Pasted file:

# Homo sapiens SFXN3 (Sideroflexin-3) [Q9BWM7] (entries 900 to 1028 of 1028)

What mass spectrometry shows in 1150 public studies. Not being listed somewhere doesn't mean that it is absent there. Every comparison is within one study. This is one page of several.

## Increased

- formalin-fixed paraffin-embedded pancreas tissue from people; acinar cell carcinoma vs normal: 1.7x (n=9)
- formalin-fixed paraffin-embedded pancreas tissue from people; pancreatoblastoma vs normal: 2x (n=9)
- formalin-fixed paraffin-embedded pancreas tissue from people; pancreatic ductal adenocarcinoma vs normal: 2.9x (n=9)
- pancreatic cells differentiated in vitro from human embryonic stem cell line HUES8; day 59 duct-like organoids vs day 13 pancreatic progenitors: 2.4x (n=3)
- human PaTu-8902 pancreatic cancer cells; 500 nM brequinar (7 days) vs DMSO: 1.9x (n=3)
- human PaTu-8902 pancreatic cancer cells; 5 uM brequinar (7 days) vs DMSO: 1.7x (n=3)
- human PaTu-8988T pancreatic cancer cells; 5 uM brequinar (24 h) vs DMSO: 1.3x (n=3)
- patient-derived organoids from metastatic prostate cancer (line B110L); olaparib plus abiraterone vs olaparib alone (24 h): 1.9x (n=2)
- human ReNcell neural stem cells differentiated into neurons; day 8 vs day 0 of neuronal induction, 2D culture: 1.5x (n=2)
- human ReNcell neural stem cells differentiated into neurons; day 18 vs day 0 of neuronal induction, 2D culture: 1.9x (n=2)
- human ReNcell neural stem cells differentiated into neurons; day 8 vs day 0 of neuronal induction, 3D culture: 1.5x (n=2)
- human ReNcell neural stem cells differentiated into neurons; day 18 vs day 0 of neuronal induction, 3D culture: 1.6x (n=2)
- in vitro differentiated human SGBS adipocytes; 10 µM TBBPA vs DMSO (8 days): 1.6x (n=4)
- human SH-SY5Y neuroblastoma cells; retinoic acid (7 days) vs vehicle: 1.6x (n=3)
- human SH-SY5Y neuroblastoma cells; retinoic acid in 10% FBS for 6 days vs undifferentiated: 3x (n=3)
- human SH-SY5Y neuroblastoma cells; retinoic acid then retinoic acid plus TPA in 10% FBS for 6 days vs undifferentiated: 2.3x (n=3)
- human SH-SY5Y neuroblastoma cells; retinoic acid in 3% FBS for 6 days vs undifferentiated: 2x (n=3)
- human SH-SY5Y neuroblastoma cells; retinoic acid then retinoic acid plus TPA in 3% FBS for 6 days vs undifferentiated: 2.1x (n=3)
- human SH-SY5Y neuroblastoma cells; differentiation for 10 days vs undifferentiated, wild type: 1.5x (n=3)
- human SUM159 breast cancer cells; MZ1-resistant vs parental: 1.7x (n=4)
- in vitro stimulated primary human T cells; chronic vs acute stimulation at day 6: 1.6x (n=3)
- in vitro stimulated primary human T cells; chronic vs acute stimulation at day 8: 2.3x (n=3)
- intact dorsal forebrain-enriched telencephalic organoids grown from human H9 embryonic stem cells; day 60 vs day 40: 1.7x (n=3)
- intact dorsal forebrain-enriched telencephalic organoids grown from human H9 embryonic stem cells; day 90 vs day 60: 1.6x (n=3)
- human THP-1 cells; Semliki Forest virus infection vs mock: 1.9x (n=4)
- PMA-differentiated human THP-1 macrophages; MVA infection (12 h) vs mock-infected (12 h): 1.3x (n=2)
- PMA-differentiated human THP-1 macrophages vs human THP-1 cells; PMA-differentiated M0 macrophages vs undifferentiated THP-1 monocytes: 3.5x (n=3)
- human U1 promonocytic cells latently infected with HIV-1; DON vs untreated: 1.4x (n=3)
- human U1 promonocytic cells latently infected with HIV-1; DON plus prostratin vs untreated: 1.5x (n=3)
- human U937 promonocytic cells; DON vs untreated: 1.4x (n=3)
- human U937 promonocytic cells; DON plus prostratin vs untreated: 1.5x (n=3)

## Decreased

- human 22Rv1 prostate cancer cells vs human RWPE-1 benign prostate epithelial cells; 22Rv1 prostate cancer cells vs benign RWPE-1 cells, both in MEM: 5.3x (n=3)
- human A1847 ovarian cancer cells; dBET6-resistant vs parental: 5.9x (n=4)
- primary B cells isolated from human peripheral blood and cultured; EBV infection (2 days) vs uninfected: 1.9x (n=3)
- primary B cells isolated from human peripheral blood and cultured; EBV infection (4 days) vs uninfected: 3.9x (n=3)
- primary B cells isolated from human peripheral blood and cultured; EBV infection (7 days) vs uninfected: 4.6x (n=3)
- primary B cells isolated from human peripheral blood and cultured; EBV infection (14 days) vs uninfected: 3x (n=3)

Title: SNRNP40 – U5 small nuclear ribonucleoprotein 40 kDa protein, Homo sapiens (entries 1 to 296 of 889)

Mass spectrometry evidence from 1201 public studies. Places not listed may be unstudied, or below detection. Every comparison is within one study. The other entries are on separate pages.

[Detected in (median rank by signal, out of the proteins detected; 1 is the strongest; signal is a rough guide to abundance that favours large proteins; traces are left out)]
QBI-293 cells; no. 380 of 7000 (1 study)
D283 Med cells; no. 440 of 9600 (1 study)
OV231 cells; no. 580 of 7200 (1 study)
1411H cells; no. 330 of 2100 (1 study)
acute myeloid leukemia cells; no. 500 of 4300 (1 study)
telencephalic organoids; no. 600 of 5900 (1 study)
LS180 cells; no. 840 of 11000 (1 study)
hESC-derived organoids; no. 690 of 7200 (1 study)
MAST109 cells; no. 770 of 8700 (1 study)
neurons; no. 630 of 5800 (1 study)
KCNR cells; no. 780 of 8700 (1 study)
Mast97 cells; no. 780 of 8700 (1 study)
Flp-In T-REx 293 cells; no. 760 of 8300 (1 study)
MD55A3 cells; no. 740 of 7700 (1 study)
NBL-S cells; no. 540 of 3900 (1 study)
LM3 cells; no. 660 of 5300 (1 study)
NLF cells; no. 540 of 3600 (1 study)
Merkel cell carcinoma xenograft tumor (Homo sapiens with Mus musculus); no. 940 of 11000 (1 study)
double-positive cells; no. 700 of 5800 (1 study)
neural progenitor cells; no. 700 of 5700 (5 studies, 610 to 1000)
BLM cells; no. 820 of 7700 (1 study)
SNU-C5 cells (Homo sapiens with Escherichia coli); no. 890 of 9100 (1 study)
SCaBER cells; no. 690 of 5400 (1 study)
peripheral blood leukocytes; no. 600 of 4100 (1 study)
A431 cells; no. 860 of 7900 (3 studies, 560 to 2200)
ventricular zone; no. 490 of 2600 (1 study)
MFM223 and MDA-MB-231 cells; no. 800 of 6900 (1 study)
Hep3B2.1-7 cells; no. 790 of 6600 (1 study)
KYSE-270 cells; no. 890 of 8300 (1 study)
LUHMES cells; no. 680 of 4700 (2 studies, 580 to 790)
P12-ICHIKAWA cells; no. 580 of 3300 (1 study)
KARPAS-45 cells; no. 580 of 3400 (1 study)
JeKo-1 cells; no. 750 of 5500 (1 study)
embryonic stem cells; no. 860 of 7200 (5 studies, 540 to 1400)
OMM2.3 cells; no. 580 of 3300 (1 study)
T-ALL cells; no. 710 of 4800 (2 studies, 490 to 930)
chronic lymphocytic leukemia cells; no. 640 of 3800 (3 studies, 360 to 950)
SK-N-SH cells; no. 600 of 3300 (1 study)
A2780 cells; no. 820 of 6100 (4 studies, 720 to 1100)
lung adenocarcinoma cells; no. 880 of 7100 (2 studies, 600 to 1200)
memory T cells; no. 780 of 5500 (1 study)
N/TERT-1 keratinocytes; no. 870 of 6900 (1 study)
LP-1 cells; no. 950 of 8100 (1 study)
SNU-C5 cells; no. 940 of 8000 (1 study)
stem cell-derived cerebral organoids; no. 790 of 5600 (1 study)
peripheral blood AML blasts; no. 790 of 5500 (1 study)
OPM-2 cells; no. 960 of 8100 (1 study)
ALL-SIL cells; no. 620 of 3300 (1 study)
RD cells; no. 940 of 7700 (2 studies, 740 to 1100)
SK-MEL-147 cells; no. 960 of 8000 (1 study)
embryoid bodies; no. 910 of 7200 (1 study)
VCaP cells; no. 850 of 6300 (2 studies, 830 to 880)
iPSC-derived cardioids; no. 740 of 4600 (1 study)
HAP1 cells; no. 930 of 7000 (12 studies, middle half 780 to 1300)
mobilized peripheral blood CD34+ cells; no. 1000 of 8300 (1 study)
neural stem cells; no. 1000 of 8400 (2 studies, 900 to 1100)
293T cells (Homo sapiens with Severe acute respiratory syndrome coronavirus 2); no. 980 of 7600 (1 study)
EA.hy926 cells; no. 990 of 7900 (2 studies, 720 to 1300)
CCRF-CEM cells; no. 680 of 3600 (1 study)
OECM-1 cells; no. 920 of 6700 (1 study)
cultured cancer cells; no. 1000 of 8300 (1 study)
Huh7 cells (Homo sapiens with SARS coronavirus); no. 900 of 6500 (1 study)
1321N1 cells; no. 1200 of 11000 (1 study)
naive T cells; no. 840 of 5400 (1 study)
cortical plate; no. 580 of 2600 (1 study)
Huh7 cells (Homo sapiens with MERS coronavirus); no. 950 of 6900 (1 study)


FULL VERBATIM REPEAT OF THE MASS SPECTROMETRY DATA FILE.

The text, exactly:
# Homo sapiens SFXN3 (Sideroflexin-3) [Q9BWM7] (entries 900 to 1028 of 1028)

What mass spectrometry shows in 1150 public studies. Not being listed somewhere doesn't mean that it is absent there. Every comparison is within one study. This is one page of several.

## Increased

- formalin-fixed paraffin-embedded pancreas tissue from people; acinar cell carcinoma vs normal: 1.7x (n=9)
- formalin-fixed paraffin-embedded pancreas tissue from people; pancreatoblastoma vs normal: 2x (n=9)
- formalin-fixed paraffin-embedded pancreas tissue from people; pancreatic ductal adenocarcinoma vs normal: 2.9x (n=9)
- pancreatic cells differentiated in vitro from human embryonic stem cell line HUES8; day 59 duct-like organoids vs day 13 pancreatic progenitors: 2.4x (n=3)
- human PaTu-8902 pancreatic cancer cells; 500 nM brequinar (7 days) vs DMSO: 1.9x (n=3)
- human PaTu-8902 pancreatic cancer cells; 5 uM brequinar (7 days) vs DMSO: 1.7x (n=3)
- human PaTu-8988T pancreatic cancer cells; 5 uM brequinar (24 h) vs DMSO: 1.3x (n=3)
- patient-derived organoids from metastatic prostate cancer (line B110L); olaparib plus abiraterone vs olaparib alone (24 h): 1.9x (n=2)
- human ReNcell neural stem cells differentiated into neurons; day 8 vs day 0 of neuronal induction, 2D culture: 1.5x (n=2)
- human ReNcell neural stem cells differentiated into neurons; day 18 vs day 0 of neuronal induction, 2D culture: 1.9x (n=2)
- human ReNcell neural stem cells differentiated into neurons; day 8 vs day 0 of neuronal induction, 3D culture: 1.5x (n=2)
- human ReNcell neural stem cells differentiated into neurons; day 18 vs day 0 of neuronal induction, 3D culture: 1.6x (n=2)
- in vitro differentiated human SGBS adipocytes; 10 µM TBBPA vs DMSO (8 days): 1.6x (n=4)
- human SH-SY5Y neuroblastoma cells; retinoic acid (7 days) vs vehicle: 1.6x (n=3)
- human SH-SY5Y neuroblastoma cells; retinoic acid in 10% FBS for 6 days vs undifferentiated: 3x (n=3)
- human SH-SY5Y neuroblastoma cells; retinoic acid then retinoic acid plus TPA in 10% FBS for 6 days vs undifferentiated: 2.3x (n=3)
- human SH-SY5Y neuroblastoma cells; retinoic acid in 3% FBS for 6 days vs undifferentiated: 2x (n=3)
- human SH-SY5Y neuroblastoma cells; retinoic acid then retinoic acid plus TPA in 3% FBS for 6 days vs undifferentiated: 2.1x (n=3)
- human SH-SY5Y neuroblastoma cells; differentiation for 10 days vs undifferentiated, wild type: 1.5x (n=3)
- human SUM159 breast cancer cells; MZ1-resistant vs parental: 1.7x (n=4)
- in vitro stimulated primary human T cells; chronic vs acute stimulation at day 6: 1.6x (n=3)
- in vitro stimulated primary human T cells; chronic vs acute stimulation at day 8: 2.3x (n=3)
- intact dorsal forebrain-enriched telencephalic organoids grown from human H9 embryonic stem cells; day 60 vs day 40: 1.7x (n=3)
- intact dorsal forebrain-enriched telencephalic organoids grown from human H9 embryonic stem cells; day 90 vs day 60: 1.6x (n=3)
- human THP-1 cells; Semliki Forest virus infection vs mock: 1.9x (n=4)
- PMA-differentiated human THP-1 macrophages; MVA infection (12 h) vs mock-infected (12 h): 1.3x (n=2)
- PMA-differentiated human THP-1 macrophages vs human THP-1 cells; PMA-differentiated M0 macrophages vs undifferentiated THP-1 monocytes: 3.5x (n=3)
- human U1 promonocytic cells latently infected with HIV-1; DON vs untreated: 1.4x (n=3)
- human U1 promonocytic cells latently infected with HIV-1; DON plus prostratin vs untreated: 1.5x (n=3)
- human U937 promonocytic cells; DON vs untreated: 1.4x (n=3)
- human U937 promonocytic cells; DON plus prostratin vs untreated: 1.5x (n=3)

## Decreased

- human 22Rv1 prostate cancer cells vs human RWPE-1 benign prostate epithelial cells; 22Rv1 prostate cancer cells vs benign RWPE-1 cells, both in MEM: 5.3x (n=3)
- human A1847 ovarian cancer cells; dBET6-resistant vs parental: 5.9x (n=4)
- primary B cells isolated from human peripheral blood and cultured; EBV infection (2 days) vs uninfected: 1.9x (n=3)
- primary B cells isolated from human peripheral blood and cultured; EBV infection (4 days) vs uninfected: 3.9x (n=3)
- primary B cells isolated from human peripheral blood and cultured; EBV infection (7 days) vs uninfected: 4.6x (n=3)
- primary B cells isolated from human peripheral blood and cultured; EBV infection (14 days) vs uninfected: 3x (n=3)

Title: SNRNP40 – U5 small nuclear ribonucleoprotein 40 kDa protein, Homo sapiens (entries 1 to 296 of 889)

Mass spectrometry evidence from 1201 public studies. Places not listed may be unstudied, or below detection. Every comparison is within one study. The other entries are on separate pages.

[Detected in (median rank by signal, out of the proteins detected; 1 is the strongest; signal is a rough guide to abundance that favours large proteins; traces are left out)]
QBI-293 cells; no. 380 of 7000 (1 study)
D283 Med cells; no. 440 of 9600 (1 study)
OV231 cells; no. 580 of 7200 (1 study)
1411H cells; no. 330 of 2100 (1 study)
acute myeloid leukemia cells; no. 500 of 4300 (1 study)
telencephalic organoids; no. 600 of 5900 (1 study)
LS180 cells; no. 840 of 11000 (1 study)
hESC-derived organoids; no. 690 of 7200 (1 study)
MAST109 cells; no. 770 of 8700 (1 study)
neurons; no. 630 of 5800 (1 study)
KCNR cells; no. 780 of 8700 (1 study)
Mast97 cells; no. 780 of 8700 (1 study)
Flp-In T-REx 293 cells; no. 760 of 8300 (1 study)
MD55A3 cells; no. 740 of 7700 (1 study)
NBL-S cells; no. 540 of 3900 (1 study)
LM3 cells; no. 660 of 5300 (1 study)
NLF cells; no. 540 of 3600 (1 study)
Merkel cell carcinoma xenograft tumor (Homo sapiens with Mus musculus); no. 940 of 11000 (1 study)
double-positive cells; no. 700 of 5800 (1 study)
neural progenitor cells; no. 700 of 5700 (5 studies, 610 to 1000)
BLM cells; no. 820 of 7700 (1 study)
SNU-C5 cells (Homo sapiens with Escherichia coli); no. 890 of 9100 (1 study)
SCaBER cells; no. 690 of 5400 (1 study)
peripheral blood leukocytes; no. 600 of 4100 (1 study)
A431 cells; no. 860 of 7900 (3 studies, 560 to 2200)
ventricular zone; no. 490 of 2600 (1 study)
MFM223 and MDA-MB-231 cells; no. 800 of 6900 (1 study)
Hep3B2.1-7 cells; no. 790 of 6600 (1 study)
KYSE-270 cells; no. 890 of 8300 (1 study)
LUHMES cells; no. 680 of 4700 (2 studies, 580 to 790)
P12-ICHIKAWA cells; no. 580 of 3300 (1 study)
KARPAS-45 cells; no. 580 of 3400 (1 study)
JeKo-1 cells; no. 750 of 5500 (1 study)
embryonic stem cells; no. 860 of 7200 (5 studies, 540 to 1400)
OMM2.3 cells; no. 580 of 3300 (1 study)
T-ALL cells; no. 710 of 4800 (2 studies, 490 to 930)
chronic lymphocytic leukemia cells; no. 640 of 3800 (3 studies, 360 to 950)
SK-N-SH cells; no. 600 of 3300 (1 study)
A2780 cells; no. 820 of 6100 (4 studies, 720 to 1100)
lung adenocarcinoma cells; no. 880 of 7100 (2 studies, 600 to 1200)
memory T cells; no. 780 of 5500 (1 study)
N/TERT-1 keratinocytes; no. 870 of 6900 (1 study)
LP-1 cells; no. 950 of 8100 (1 study)
SNU-C5 cells; no. 940 of 8000 (1 study)
stem cell-derived cerebral organoids; no. 790 of 5600 (1 study)
peripheral blood AML blasts; no. 790 of 5500 (1 study)
OPM-2 cells; no. 960 of 8100 (1 study)
ALL-SIL cells; no. 620 of 3300 (1 study)
RD cells; no. 940 of 7700 (2 studies, 740 to 1100)
SK-MEL-147 cells; no. 960 of 8000 (1 study)
embryoid bodies; no. 910 of 7200 (1 study)
VCaP cells; no. 850 of 6300 (2 studies, 830 to 880)
iPSC-derived cardioids; no. 740 of 4600 (1 study)
HAP1 cells; no. 930 of 7000 (12 studies, middle half 780 to 1300)
mobilized peripheral blood CD34+ cells; no. 1000 of 8300 (1 study)
neural stem cells; no. 1000 of 8400 (2 studies, 900 to 1100)
293T cells (Homo sapiens with Severe acute respiratory syndrome coronavirus 2); no. 980 of 7600 (1 study)
EA.hy926 cells; no. 990 of 7900 (2 studies, 720 to 1300)
CCRF-CEM cells; no. 680 of 3600 (1 study)
OECM-1 cells; no. 920 of 6700 (1 study)
cultured cancer cells; no. 1000 of 8300 (1 study)
Huh7 cells (Homo sapiens with SARS coronavirus); no. 900 of 6500 (1 study)
1321N1 cells; no. 1200 of 11000 (1 study)
naive T cells; no. 840 of 5400 (1 study)
cortical plate; no. 580 of 2600 (1 study)
Huh7 cells (Homo sapiens with MERS coronavirus); no. 950 of 6900 (1 study)